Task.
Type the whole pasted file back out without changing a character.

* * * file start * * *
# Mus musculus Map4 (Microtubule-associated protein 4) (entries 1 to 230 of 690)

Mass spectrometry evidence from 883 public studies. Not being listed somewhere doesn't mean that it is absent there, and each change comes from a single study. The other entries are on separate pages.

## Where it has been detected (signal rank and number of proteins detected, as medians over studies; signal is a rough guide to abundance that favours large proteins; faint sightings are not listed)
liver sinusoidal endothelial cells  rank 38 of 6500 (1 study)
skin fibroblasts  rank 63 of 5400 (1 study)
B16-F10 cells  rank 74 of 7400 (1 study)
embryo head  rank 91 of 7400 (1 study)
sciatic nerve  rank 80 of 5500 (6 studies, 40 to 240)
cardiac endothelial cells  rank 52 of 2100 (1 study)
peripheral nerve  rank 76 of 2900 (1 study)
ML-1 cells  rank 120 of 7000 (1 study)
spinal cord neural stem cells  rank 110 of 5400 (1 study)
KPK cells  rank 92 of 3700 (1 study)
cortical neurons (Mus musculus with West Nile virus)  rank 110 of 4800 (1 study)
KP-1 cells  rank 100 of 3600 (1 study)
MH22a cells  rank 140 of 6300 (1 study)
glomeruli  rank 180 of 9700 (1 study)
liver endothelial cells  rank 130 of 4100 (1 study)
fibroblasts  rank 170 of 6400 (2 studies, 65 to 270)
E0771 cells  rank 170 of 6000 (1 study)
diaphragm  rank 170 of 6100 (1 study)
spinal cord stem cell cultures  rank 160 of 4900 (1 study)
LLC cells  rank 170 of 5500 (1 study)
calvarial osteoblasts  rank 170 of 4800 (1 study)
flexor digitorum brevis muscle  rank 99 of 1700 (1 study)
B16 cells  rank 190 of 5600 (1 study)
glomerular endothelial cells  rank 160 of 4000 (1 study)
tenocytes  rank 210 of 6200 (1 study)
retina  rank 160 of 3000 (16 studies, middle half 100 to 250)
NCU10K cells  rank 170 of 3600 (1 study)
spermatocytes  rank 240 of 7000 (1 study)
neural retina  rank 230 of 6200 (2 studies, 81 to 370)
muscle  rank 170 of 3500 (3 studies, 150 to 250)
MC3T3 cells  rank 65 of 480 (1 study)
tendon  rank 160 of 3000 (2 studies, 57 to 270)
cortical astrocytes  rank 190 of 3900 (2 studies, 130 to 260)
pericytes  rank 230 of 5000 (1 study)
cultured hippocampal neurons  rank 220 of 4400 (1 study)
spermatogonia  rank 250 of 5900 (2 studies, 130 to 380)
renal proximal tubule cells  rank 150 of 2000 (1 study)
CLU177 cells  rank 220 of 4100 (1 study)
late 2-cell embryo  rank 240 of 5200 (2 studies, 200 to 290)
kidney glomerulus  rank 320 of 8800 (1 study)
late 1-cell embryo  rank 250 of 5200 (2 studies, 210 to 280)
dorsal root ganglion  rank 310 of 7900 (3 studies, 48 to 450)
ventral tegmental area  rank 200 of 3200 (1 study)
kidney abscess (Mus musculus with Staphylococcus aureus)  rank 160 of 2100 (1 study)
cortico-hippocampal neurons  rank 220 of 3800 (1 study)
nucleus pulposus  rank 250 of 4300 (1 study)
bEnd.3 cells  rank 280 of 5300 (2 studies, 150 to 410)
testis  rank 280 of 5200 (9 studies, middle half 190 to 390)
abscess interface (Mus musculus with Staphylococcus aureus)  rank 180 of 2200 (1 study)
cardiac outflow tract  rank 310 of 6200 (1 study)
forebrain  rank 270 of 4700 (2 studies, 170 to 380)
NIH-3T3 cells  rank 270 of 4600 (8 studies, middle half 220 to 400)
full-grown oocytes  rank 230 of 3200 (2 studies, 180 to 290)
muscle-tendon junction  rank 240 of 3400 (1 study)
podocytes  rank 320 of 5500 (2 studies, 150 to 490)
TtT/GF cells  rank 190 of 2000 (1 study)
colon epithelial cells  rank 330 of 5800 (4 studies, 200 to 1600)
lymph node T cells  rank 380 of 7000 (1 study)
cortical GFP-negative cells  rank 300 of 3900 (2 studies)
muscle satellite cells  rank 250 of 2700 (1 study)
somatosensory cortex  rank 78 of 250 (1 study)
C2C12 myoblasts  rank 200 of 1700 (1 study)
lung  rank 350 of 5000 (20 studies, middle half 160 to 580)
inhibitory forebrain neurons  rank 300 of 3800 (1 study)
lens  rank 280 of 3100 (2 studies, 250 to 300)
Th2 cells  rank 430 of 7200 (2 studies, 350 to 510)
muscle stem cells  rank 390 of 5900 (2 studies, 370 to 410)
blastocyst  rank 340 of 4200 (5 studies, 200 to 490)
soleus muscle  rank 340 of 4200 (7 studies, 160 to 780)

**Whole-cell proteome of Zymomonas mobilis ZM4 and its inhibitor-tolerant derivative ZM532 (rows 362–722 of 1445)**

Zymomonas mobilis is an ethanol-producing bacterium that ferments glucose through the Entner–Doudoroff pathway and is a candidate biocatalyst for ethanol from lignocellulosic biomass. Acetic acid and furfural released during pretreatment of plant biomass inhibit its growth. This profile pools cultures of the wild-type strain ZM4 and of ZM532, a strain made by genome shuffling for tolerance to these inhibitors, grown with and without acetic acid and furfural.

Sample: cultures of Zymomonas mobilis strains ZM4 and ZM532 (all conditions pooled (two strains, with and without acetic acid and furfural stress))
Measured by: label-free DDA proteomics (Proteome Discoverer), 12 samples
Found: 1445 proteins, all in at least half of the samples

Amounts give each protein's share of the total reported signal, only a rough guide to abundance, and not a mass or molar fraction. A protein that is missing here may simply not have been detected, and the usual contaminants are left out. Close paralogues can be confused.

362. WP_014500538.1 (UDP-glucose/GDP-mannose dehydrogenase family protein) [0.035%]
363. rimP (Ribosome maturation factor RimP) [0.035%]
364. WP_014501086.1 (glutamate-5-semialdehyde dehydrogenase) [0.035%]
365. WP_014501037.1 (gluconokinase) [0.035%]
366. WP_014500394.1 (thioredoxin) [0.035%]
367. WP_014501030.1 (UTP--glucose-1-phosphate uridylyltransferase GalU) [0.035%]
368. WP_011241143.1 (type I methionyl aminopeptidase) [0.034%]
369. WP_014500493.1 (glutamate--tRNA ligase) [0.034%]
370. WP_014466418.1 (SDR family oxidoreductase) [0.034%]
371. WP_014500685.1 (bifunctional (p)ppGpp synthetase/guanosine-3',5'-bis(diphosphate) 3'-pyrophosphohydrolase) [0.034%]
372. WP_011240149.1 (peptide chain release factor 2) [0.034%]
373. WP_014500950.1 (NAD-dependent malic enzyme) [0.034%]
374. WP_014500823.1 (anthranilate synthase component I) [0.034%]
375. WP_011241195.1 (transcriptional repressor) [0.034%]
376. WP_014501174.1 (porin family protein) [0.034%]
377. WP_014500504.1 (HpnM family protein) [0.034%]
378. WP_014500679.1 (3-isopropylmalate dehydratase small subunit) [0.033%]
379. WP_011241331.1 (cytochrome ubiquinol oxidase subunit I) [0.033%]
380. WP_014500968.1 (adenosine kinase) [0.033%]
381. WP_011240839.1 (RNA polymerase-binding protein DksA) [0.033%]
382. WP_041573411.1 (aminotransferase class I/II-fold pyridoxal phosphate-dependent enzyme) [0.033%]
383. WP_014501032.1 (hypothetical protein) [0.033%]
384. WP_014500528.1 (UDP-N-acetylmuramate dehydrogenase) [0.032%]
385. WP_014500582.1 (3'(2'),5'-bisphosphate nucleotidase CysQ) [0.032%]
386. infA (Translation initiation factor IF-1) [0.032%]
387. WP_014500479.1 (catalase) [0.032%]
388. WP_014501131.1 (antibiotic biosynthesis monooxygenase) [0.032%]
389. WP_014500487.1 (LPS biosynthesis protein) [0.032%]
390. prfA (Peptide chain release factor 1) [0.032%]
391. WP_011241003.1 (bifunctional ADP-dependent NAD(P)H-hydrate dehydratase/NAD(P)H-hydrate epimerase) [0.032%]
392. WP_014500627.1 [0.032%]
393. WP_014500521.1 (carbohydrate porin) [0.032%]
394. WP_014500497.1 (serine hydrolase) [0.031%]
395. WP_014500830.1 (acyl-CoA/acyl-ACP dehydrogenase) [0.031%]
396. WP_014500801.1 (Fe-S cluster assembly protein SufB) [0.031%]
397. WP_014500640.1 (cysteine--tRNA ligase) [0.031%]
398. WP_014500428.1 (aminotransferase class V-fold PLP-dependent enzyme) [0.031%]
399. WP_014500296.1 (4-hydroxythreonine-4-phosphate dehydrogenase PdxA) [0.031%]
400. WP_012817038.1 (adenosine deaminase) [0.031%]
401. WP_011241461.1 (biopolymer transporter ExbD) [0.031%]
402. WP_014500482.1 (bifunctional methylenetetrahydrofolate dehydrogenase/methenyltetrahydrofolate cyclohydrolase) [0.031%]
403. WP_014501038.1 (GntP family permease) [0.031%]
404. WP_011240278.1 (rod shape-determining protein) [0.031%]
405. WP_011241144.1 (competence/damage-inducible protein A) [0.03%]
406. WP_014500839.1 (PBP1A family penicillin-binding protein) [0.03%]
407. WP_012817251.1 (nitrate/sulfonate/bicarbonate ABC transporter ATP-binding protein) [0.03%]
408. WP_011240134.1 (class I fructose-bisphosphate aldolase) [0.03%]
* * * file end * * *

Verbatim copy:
# Mus musculus Map4 (Microtubule-associated protein 4) (entries 1 to 230 of 690)

Mass spectrometry evidence from 883 public studies. Not being listed somewhere doesn't mean that it is absent there, and each change comes from a single study. The other entries are on separate pages.

## Where it has been detected (signal rank and number of proteins detected, as medians over studies; signal is a rough guide to abundance that favours large proteins; faint sightings are not listed)
liver sinusoidal endothelial cells  rank 38 of 6500 (1 study)
skin fibroblasts  rank 63 of 5400 (1 study)
B16-F10 cells  rank 74 of 7400 (1 study)
embryo head  rank 91 of 7400 (1 study)
sciatic nerve  rank 80 of 5500 (6 studies, 40 to 240)
cardiac endothelial cells  rank 52 of 2100 (1 study)
peripheral nerve  rank 76 of 2900 (1 study)
ML-1 cells  rank 120 of 7000 (1 study)
spinal cord neural stem cells  rank 110 of 5400 (1 study)
KPK cells  rank 92 of 3700 (1 study)
cortical neurons (Mus musculus with West Nile virus)  rank 110 of 4800 (1 study)
KP-1 cells  rank 100 of 3600 (1 study)
MH22a cells  rank 140 of 6300 (1 study)
glomeruli  rank 180 of 9700 (1 study)
liver endothelial cells  rank 130 of 4100 (1 study)
fibroblasts  rank 170 of 6400 (2 studies, 65 to 270)
E0771 cells  rank 170 of 6000 (1 study)
diaphragm  rank 170 of 6100 (1 study)
spinal cord stem cell cultures  rank 160 of 4900 (1 study)
LLC cells  rank 170 of 5500 (1 study)
calvarial osteoblasts  rank 170 of 4800 (1 study)
flexor digitorum brevis muscle  rank 99 of 1700 (1 study)
B16 cells  rank 190 of 5600 (1 study)
glomerular endothelial cells  rank 160 of 4000 (1 study)
tenocytes  rank 210 of 6200 (1 study)
retina  rank 160 of 3000 (16 studies, middle half 100 to 250)
NCU10K cells  rank 170 of 3600 (1 study)
spermatocytes  rank 240 of 7000 (1 study)
neural retina  rank 230 of 6200 (2 studies, 81 to 370)
muscle  rank 170 of 3500 (3 studies, 150 to 250)
MC3T3 cells  rank 65 of 480 (1 study)
tendon  rank 160 of 3000 (2 studies, 57 to 270)
cortical astrocytes  rank 190 of 3900 (2 studies, 130 to 260)
pericytes  rank 230 of 5000 (1 study)
cultured hippocampal neurons  rank 220 of 4400 (1 study)
spermatogonia  rank 250 of 5900 (2 studies, 130 to 380)
renal proximal tubule cells  rank 150 of 2000 (1 study)
CLU177 cells  rank 220 of 4100 (1 study)
late 2-cell embryo  rank 240 of 5200 (2 studies, 200 to 290)
kidney glomerulus  rank 320 of 8800 (1 study)
late 1-cell embryo  rank 250 of 5200 (2 studies, 210 to 280)
dorsal root ganglion  rank 310 of 7900 (3 studies, 48 to 450)
ventral tegmental area  rank 200 of 3200 (1 study)
kidney abscess (Mus musculus with Staphylococcus aureus)  rank 160 of 2100 (1 study)
cortico-hippocampal neurons  rank 220 of 3800 (1 study)
nucleus pulposus  rank 250 of 4300 (1 study)
bEnd.3 cells  rank 280 of 5300 (2 studies, 150 to 410)
testis  rank 280 of 5200 (9 studies, middle half 190 to 390)
abscess interface (Mus musculus with Staphylococcus aureus)  rank 180 of 2200 (1 study)
cardiac outflow tract  rank 310 of 6200 (1 study)
forebrain  rank 270 of 4700 (2 studies, 170 to 380)
NIH-3T3 cells  rank 270 of 4600 (8 studies, middle half 220 to 400)
full-grown oocytes  rank 230 of 3200 (2 studies, 180 to 290)
muscle-tendon junction  rank 240 of 3400 (1 study)
podocytes  rank 320 of 5500 (2 studies, 150 to 490)
TtT/GF cells  rank 190 of 2000 (1 study)
colon epithelial cells  rank 330 of 5800 (4 studies, 200 to 1600)
lymph node T cells  rank 380 of 7000 (1 study)
cortical GFP-negative cells  rank 300 of 3900 (2 studies)
muscle satellite cells  rank 250 of 2700 (1 study)
somatosensory cortex  rank 78 of 250 (1 study)
C2C12 myoblasts  rank 200 of 1700 (1 study)
lung  rank 350 of 5000 (20 studies, middle half 160 to 580)
inhibitory forebrain neurons  rank 300 of 3800 (1 study)
lens  rank 280 of 3100 (2 studies, 250 to 300)
Th2 cells  rank 430 of 7200 (2 studies, 350 to 510)
muscle stem cells  rank 390 of 5900 (2 studies, 370 to 410)
blastocyst  rank 340 of 4200 (5 studies, 200 to 490)
soleus muscle  rank 340 of 4200 (7 studies, 160 to 780)

**Whole-cell proteome of Zymomonas mobilis ZM4 and its inhibitor-tolerant derivative ZM532 (rows 362–722 of 1445)**

Zymomonas mobilis is an ethanol-producing bacterium that ferments glucose through the Entner–Doudoroff pathway and is a candidate biocatalyst for ethanol from lignocellulosic biomass. Acetic acid and furfural released during pretreatment of plant biomass inhibit its growth. This profile pools cultures of the wild-type strain ZM4 and of ZM532, a strain made by genome shuffling for tolerance to these inhibitors, grown with and without acetic acid and furfural.

Sample: cultures of Zymomonas mobilis strains ZM4 and ZM532 (all conditions pooled (two strains, with and without acetic acid and furfural stress))
Measured by: label-free DDA proteomics (Proteome Discoverer), 12 samples
Found: 1445 proteins, all in at least half of the samples

Amounts give each protein's share of the total reported signal, only a rough guide to abundance, and not a mass or molar fraction. A protein that is missing here may simply not have been detected, and the usual contaminants are left out. Close paralogues can be confused.

362. WP_014500538.1 (UDP-glucose/GDP-mannose dehydrogenase family protein) [0.035%]
363. rimP (Ribosome maturation factor RimP) [0.035%]
364. WP_014501086.1 (glutamate-5-semialdehyde dehydrogenase) [0.035%]
365. WP_014501037.1 (gluconokinase) [0.035%]
366. WP_014500394.1 (thioredoxin) [0.035%]
367. WP_014501030.1 (UTP--glucose-1-phosphate uridylyltransferase GalU) [0.035%]
368. WP_011241143.1 (type I methionyl aminopeptidase) [0.034%]
369. WP_014500493.1 (glutamate--tRNA ligase) [0.034%]
370. WP_014466418.1 (SDR family oxidoreductase) [0.034%]
371. WP_014500685.1 (bifunctional (p)ppGpp synthetase/guanosine-3',5'-bis(diphosphate) 3'-pyrophosphohydrolase) [0.034%]
372. WP_011240149.1 (peptide chain release factor 2) [0.034%]
373. WP_014500950.1 (NAD-dependent malic enzyme) [0.034%]
374. WP_014500823.1 (anthranilate synthase component I) [0.034%]
375. WP_011241195.1 (transcriptional repressor) [0.034%]
376. WP_014501174.1 (porin family protein) [0.034%]
377. WP_014500504.1 (HpnM family protein) [0.034%]
378. WP_014500679.1 (3-isopropylmalate dehydratase small subunit) [0.033%]
379. WP_011241331.1 (cytochrome ubiquinol oxidase subunit I) [0.033%]
380. WP_014500968.1 (adenosine kinase) [0.033%]
381. WP_011240839.1 (RNA polymerase-binding protein DksA) [0.033%]
382. WP_041573411.1 (aminotransferase class I/II-fold pyridoxal phosphate-dependent enzyme) [0.033%]
383. WP_014501032.1 (hypothetical protein) [0.033%]
384. WP_014500528.1 (UDP-N-acetylmuramate dehydrogenase) [0.032%]
385. WP_014500582.1 (3'(2'),5'-bisphosphate nucleotidase CysQ) [0.032%]
386. infA (Translation initiation factor IF-1) [0.032%]
387. WP_014500479.1 (catalase) [0.032%]
388. WP_014501131.1 (antibiotic biosynthesis monooxygenase) [0.032%]
389. WP_014500487.1 (LPS biosynthesis protein) [0.032%]
390. prfA (Peptide chain release factor 1) [0.032%]
391. WP_011241003.1 (bifunctional ADP-dependent NAD(P)H-hydrate dehydratase/NAD(P)H-hydrate epimerase) [0.032%]
392. WP_014500627.1 [0.032%]
393. WP_014500521.1 (carbohydrate porin) [0.032%]
394. WP_014500497.1 (serine hydrolase) [0.031%]
395. WP_014500830.1 (acyl-CoA/acyl-ACP dehydrogenase) [0.031%]
396. WP_014500801.1 (Fe-S cluster assembly protein SufB) [0.031%]
397. WP_014500640.1 (cysteine--tRNA ligase) [0.031%]
398. WP_014500428.1 (aminotransferase class V-fold PLP-dependent enzyme) [0.031%]
399. WP_014500296.1 (4-hydroxythreonine-4-phosphate dehydrogenase PdxA) [0.031%]
400. WP_012817038.1 (adenosine deaminase) [0.031%]
401. WP_011241461.1 (biopolymer transporter ExbD) [0.031%]
402. WP_014500482.1 (bifunctional methylenetetrahydrofolate dehydrogenase/methenyltetrahydrofolate cyclohydrolase) [0.031%]
403. WP_014501038.1 (GntP family permease) [0.031%]
404. WP_011240278.1 (rod shape-determining protein) [0.031%]
405. WP_011241144.1 (competence/damage-inducible protein A) [0.03%]
406. WP_014500839.1 (PBP1A family penicillin-binding protein) [0.03%]
407. WP_012817251.1 (nitrate/sulfonate/bicarbonate ABC transporter ATP-binding protein) [0.03%]
408. WP_011240134.1 (class I fructose-bisphosphate aldolase) [0.03%]